However, my experience is that it doesn’t have to stay that way and that it is very possible to work agile’ish in a ministry right now: with dailies, retros and agile PM methods like Kanban and tools that can be used to work collaboratively. There are limitations because, for example, government agencies don’t want to or can’t usually work with tools that are on the cloud. I understand that. However, there is also the possibility to install, for example, a Kanban board or tool locally on the servers. There are also restrictions due to hierarchy. Therefore, we need politicians and authorities who want to rethink or reimagine. I think the Work4Germany program is a very good approach to encourage rethinking.

What is very important for public authorities to be able to work more agile in the future is for managers to open up and develop an agile mindset. Executives are the biggest lever for creating a collective culture of change. Again, ministries are no different from other organizations. Leaders serve as role models for other employees and influence what behaviors are encouraged or sanctioned in an organization. Leaders should be developed into more agile “new leaders” through coaching and training.

The role of the New Leader is to develop and support the team to get the best out of each individual (output). By ensuring that (in line with the agile values) courage, openness, respect, focus and commitment are lived within the team. To do this, he or she must create an environment in which progress, creativity and improvement become possible in the first place. The focus as a New Leader is always on the needs of the team.

Scrum Academy

Do you think the Corona pandemic has changed anything in business in terms of agile working and digitalization?

Sebnem Andresen

I think that the Corona pandemic has changed quite a lot in the world of work in general in terms of digitization, or needs to change. Since people usually work remote, it is particularly important to have agile methods such as daily standups for the morning exchange or a kanban board for visualizing the status of the various tasks so that everyone in the team is informed and on the same page. This eliminates many phone calls and coordination rounds.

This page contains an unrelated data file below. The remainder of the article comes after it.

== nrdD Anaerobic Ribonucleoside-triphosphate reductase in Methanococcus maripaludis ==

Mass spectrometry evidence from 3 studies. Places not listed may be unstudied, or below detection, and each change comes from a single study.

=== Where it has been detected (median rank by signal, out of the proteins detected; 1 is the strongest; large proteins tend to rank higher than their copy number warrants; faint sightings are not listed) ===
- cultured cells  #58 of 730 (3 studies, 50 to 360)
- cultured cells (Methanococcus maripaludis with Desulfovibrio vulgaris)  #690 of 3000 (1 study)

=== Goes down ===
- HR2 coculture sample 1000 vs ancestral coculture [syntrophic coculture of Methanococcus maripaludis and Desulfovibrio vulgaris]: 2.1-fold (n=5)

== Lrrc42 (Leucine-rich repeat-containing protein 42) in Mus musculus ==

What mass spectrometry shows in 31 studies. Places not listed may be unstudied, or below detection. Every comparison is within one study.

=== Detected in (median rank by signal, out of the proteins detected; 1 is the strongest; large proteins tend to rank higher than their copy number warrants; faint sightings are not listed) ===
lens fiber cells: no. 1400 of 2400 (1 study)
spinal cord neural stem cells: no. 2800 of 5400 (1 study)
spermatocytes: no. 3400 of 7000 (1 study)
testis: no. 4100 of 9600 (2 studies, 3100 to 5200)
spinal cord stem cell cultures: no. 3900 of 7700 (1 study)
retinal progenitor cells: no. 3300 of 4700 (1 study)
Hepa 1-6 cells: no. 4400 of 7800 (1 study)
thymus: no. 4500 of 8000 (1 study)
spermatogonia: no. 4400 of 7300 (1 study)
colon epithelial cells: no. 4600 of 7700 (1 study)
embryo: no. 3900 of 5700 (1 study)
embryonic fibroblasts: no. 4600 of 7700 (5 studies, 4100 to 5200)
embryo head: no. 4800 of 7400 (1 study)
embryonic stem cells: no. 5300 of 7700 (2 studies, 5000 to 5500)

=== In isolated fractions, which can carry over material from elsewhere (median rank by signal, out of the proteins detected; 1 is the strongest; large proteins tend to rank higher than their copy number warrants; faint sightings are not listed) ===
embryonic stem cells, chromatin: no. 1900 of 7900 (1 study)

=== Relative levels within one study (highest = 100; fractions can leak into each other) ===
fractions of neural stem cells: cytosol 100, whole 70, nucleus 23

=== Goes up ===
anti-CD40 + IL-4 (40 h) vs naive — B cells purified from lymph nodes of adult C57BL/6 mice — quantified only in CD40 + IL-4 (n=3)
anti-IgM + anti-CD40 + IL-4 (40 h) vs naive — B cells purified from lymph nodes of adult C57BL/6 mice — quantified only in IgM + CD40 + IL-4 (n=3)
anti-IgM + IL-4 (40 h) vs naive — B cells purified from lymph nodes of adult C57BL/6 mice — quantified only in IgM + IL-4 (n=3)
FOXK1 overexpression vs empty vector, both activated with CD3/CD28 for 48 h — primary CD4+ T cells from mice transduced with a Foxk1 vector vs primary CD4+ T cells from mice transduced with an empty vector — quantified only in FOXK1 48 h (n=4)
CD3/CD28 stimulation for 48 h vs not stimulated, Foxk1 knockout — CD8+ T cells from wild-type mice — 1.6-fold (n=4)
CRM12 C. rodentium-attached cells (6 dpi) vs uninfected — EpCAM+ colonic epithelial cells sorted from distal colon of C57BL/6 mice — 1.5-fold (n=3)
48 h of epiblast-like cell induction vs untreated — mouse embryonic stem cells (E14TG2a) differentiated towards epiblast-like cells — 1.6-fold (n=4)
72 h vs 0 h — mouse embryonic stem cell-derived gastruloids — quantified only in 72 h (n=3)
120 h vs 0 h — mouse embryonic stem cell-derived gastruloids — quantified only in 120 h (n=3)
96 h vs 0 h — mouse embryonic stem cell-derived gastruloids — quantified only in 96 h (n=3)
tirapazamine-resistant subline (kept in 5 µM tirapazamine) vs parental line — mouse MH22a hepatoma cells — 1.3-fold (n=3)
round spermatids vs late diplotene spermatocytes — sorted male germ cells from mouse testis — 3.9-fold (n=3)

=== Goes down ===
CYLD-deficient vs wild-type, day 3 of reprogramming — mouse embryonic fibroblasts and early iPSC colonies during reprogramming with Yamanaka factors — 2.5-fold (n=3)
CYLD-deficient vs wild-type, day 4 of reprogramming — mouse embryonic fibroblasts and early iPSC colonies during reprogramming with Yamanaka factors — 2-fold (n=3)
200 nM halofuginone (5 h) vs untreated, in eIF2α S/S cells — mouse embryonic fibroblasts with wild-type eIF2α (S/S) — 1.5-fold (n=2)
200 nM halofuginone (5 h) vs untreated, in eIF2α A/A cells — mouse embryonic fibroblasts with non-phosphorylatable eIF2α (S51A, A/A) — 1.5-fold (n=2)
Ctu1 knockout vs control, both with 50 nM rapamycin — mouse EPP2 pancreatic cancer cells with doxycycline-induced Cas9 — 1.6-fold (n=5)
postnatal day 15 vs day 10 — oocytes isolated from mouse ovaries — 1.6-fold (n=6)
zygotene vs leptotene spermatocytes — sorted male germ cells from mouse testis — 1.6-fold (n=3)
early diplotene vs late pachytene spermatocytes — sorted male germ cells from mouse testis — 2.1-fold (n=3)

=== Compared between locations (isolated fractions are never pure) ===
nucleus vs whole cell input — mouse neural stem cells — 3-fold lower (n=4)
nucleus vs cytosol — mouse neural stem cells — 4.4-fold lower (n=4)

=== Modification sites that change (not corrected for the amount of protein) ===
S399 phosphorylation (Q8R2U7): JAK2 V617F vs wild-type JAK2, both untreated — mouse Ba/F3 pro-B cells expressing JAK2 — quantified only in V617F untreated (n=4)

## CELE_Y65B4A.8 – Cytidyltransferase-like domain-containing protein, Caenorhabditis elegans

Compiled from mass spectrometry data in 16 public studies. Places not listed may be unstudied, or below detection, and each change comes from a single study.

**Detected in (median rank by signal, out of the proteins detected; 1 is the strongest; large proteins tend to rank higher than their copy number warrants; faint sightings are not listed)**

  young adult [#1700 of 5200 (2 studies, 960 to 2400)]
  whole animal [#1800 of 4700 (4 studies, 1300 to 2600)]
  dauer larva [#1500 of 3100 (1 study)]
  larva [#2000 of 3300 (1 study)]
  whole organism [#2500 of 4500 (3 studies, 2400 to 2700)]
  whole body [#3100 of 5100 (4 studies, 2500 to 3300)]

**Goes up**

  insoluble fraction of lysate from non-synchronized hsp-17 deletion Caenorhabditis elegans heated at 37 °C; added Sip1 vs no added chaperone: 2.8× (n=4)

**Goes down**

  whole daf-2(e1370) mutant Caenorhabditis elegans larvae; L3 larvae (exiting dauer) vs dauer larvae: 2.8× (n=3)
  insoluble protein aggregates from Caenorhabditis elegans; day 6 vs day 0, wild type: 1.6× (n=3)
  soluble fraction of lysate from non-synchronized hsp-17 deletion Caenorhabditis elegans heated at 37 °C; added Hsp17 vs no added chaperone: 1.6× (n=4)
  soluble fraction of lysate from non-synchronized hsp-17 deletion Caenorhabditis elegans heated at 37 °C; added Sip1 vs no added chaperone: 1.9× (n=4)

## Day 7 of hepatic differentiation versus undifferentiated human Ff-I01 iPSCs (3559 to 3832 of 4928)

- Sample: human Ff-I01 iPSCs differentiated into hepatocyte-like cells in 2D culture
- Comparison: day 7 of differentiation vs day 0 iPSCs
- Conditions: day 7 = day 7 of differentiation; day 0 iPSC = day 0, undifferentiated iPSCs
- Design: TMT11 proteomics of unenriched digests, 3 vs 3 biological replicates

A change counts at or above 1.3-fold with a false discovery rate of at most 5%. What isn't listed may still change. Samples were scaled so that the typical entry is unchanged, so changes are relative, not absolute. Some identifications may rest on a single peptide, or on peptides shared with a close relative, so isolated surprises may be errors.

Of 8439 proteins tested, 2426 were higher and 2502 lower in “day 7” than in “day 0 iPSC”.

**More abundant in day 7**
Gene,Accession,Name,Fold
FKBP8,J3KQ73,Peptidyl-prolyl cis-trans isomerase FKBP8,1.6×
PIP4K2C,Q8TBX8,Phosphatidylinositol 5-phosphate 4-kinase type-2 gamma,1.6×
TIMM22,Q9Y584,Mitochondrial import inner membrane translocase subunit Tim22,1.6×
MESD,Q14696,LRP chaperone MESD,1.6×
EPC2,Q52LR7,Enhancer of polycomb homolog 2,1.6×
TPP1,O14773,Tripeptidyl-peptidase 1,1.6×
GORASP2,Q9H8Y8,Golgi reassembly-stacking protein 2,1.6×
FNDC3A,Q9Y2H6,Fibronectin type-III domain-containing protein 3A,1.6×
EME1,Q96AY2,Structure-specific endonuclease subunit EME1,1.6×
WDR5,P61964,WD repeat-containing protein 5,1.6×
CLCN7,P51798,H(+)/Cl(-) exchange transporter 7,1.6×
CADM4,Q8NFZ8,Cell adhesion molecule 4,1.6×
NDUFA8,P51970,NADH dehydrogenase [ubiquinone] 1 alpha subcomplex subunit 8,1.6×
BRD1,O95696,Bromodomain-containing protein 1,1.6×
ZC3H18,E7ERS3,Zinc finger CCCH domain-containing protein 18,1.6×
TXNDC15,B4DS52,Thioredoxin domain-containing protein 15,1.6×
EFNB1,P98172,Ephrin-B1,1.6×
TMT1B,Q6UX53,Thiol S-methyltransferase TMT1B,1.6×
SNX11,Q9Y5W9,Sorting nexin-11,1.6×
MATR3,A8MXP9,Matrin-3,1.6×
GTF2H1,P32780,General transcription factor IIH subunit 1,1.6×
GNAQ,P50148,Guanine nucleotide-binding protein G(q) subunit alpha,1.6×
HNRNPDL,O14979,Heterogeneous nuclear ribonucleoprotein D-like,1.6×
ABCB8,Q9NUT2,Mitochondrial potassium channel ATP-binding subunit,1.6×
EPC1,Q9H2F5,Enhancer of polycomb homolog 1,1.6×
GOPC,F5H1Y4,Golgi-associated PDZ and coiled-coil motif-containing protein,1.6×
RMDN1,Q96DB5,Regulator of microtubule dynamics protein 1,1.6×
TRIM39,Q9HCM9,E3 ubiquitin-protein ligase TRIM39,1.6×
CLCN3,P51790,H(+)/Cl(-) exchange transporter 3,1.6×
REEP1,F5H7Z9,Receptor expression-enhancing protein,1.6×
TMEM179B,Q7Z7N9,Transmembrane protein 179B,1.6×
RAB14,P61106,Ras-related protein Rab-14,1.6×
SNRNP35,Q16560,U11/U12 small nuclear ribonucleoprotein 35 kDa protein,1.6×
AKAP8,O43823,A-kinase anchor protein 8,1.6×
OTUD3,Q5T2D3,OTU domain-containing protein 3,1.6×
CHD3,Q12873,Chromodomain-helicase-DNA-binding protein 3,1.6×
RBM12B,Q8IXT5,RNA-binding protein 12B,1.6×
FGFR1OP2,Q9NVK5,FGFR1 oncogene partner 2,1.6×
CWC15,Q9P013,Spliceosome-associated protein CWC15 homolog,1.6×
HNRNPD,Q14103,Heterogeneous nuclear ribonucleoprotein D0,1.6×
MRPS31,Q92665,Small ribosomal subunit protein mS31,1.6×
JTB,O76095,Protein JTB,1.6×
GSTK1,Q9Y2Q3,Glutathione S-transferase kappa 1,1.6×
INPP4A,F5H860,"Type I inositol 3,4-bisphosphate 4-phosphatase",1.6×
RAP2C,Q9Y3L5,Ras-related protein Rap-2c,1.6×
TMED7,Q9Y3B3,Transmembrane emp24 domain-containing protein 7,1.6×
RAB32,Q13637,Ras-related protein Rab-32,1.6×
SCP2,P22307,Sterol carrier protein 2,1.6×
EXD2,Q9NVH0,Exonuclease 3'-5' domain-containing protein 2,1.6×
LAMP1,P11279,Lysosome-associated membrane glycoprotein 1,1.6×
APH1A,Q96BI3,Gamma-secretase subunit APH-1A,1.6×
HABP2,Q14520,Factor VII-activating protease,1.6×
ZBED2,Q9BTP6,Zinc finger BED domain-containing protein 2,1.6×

Scrum Academy

That’s right. What I like here is that it forces topics like “bring or fetch” and everyone can keep up to date on their own responsibility.
We are seeing more and more inquiries where the topic of agility has been dealt with little or not at all, but companies are now realizing that they need to do something here and are therefore finding out more about the trainings. What would you say to these people? How does training with us help them or their employees?

Sebnem Andresen

I would say, “The time is now to break down rigid structures! Do the training, it will broaden your horizons.”

Scrum Academy

What is an “agiles Mindset”?

Sebnem Andresen

For me, an agile mindset is a way of thinking and an attitude that promotes team spirit, where the focus is on customer benefits, where perfection is not required, but the team grows with the tasks and there is a culture of mistakes that is understood as a learning opportunity to further develop oneself, the team and the product.

Furthermore, for me, part of the agile mindset is that learning is just as much fun as being able to do it; by this I mean the willingness to constantly learn new things and expand one’s horizons. People with agile mindset have a substantial vision and mission. For example, learning together with the customer/stakeholder is part of the approach.

Scrum Academy

You said that beautifully. Sebnem, we wish you all the best for the start of a new work chapter and thank you for the pleasant conversation.

Sebnem Andresen

Thank you very much for the invitation. It was a great pleasure!